New Public School For Sydney’s Crowded Northern Suburbs.

There are a number of new public schools has been planned or being completed all over Sydney. The northern suburbs around the T9 Northern rail line had seen a major increase in the population and resulting in many cases where severally overcrowded local public schools.

The new Smalls Road Public School located in the suburb of Ryde is opening next year and accepting the kindergarten class for 2020. It will be accepting all classes from kindergarten to year six in 2021. With the opening of this new school, all surrounding school’s catchment received a major revamp. For year one to six, the current school catchment will stand as it is and kindergarten enrolment will be using the newly updated catchment.

All together all the following public school’s catchment has updated.

Eastwood Public School
Denistone East Public School
Kent Road Public School
Meadowbank Public School
North Ryde Public School
Ryde East Public School
Ryde Public School
Putney Public School
Truscott Street Public School
West Ryde Public School

The existing 2019 school catchment is as following

2019 Northern Sydney Catchment around Ryde Area
2019 Northern Sydney Catchment around Ryde Area

2020 and 2021 school catchment of the new and affected school catchment as in the following screenshot and the updated map.

Smalls Road and Surround Public School Catchment for 2020
Smalls Road and Surround Public School Catchment for 2020

Updated interactive map as following

The most common name used by the NSW Department of Education is called “catchment” which refer to that students resides in a particular area is guaranteed a position in specific schools. When discussed from the perspective of a particular school is often referred to as one of the following terms.

  • School Zone
  • School intake area
  • School catchment

As usual contact the school in question or Department of Education for the final confirmation and you can also access the full NSW and Sydney Public School Catchment Map by following this link.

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Proposed Changes to NSW HSC and Syllabus In 2019

I had done way too much over time (not paid) for my day job recently and late to the party to this issue. There had been a lot of different articles on this topic, I am just going to use one as a reference which is Sweeping changes to HSC and syllabus proposed by government review from smh.com.au

I will quote a few lines to summarize the article to give you an idea of what has been proposed.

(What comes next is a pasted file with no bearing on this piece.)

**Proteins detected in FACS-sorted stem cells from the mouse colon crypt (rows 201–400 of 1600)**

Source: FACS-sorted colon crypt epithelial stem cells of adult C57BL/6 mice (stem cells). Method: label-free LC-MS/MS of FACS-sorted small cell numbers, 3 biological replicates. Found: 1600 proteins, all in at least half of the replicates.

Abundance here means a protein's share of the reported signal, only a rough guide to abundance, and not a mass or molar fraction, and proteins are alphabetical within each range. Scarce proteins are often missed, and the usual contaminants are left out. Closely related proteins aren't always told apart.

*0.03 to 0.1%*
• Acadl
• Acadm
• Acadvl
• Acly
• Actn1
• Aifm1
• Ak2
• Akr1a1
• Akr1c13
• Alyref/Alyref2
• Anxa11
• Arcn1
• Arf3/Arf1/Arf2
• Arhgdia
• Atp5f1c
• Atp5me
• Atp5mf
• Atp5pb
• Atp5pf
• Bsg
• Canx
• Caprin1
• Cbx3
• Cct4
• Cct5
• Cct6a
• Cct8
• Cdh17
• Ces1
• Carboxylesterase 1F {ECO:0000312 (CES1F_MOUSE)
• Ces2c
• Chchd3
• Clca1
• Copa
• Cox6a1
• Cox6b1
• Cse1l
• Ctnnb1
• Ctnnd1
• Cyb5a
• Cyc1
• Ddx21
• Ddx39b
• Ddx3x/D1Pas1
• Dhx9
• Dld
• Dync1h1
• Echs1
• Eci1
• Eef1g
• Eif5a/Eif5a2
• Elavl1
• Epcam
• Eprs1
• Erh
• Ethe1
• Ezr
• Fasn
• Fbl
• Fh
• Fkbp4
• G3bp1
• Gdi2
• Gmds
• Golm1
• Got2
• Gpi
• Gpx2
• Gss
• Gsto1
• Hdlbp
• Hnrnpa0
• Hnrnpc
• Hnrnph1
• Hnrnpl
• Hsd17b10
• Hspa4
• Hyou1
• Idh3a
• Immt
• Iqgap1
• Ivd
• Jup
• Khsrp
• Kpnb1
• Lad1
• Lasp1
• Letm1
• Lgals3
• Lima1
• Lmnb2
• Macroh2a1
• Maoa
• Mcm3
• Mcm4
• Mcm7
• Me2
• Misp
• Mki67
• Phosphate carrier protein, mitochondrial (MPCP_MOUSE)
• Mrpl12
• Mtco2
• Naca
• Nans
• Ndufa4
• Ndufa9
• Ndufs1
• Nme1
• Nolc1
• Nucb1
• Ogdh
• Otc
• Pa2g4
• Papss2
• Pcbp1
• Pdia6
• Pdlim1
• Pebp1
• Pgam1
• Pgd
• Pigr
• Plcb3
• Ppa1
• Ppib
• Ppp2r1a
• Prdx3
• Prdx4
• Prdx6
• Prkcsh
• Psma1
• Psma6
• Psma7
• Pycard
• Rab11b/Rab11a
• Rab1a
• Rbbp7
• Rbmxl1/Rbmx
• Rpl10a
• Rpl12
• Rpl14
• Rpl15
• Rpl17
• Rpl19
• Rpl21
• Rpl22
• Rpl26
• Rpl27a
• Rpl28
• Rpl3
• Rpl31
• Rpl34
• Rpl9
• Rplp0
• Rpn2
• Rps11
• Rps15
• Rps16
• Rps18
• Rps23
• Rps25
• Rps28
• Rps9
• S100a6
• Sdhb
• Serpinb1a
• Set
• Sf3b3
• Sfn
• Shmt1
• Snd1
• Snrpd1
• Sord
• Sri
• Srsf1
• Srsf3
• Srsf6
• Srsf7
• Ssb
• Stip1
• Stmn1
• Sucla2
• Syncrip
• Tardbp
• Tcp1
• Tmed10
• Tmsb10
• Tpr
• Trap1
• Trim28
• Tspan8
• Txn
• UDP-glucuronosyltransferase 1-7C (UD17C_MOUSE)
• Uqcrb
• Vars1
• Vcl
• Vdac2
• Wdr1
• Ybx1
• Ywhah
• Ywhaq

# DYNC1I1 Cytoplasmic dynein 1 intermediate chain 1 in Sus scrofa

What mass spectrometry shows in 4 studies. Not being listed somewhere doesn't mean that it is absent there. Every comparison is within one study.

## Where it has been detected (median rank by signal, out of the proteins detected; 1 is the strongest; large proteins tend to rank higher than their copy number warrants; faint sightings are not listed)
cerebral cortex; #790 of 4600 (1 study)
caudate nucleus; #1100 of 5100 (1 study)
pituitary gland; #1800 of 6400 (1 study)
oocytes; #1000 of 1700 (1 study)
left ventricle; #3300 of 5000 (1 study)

The biggest rethink of the curriculum in 30 years also suggests paring back primary school content to focus on literacy, numeracy and emotional development, more minimum standards, and a restructure of the syllabus around attainment levels rather than year levels.

In early years, literacy, numeracy and social and emotional development should be “prioritised over other areas of the curriculum and resourced to ensure every student is on track in their learning,” the report said.

Students in the middle years of school should study and meet minimum standards in a
“specified range of subjects” that would include knowledge of Aboriginal and Torres Strait Islander cultures. They should also study a language other than English in primary school.

The primary and secondary curriculum should be restructured around so-called ‘attainment levels’, which would create a series of benchmarks against which students’ long-term progress could be measured, independent of their age or year.

smh.com.au

Let me use my take, this is simplification and refocus of the current syllabus of both primary and secondary level. I will throw in my opinion based on my own experience of the NSW education system.

First, at the primary level, I think a pretty good job has been done on the literacy side of things. There is a lot of focus from the school put in on the literacy in my kid’s school and similar feedback I get from the other parents in other schools as well. I cannot say the same for the numeracy side of things, there are too many comprehension types of questions and not enough basic skills imparted. Math often turns into a difficult subject for many kids were at the primary level this should not be the case.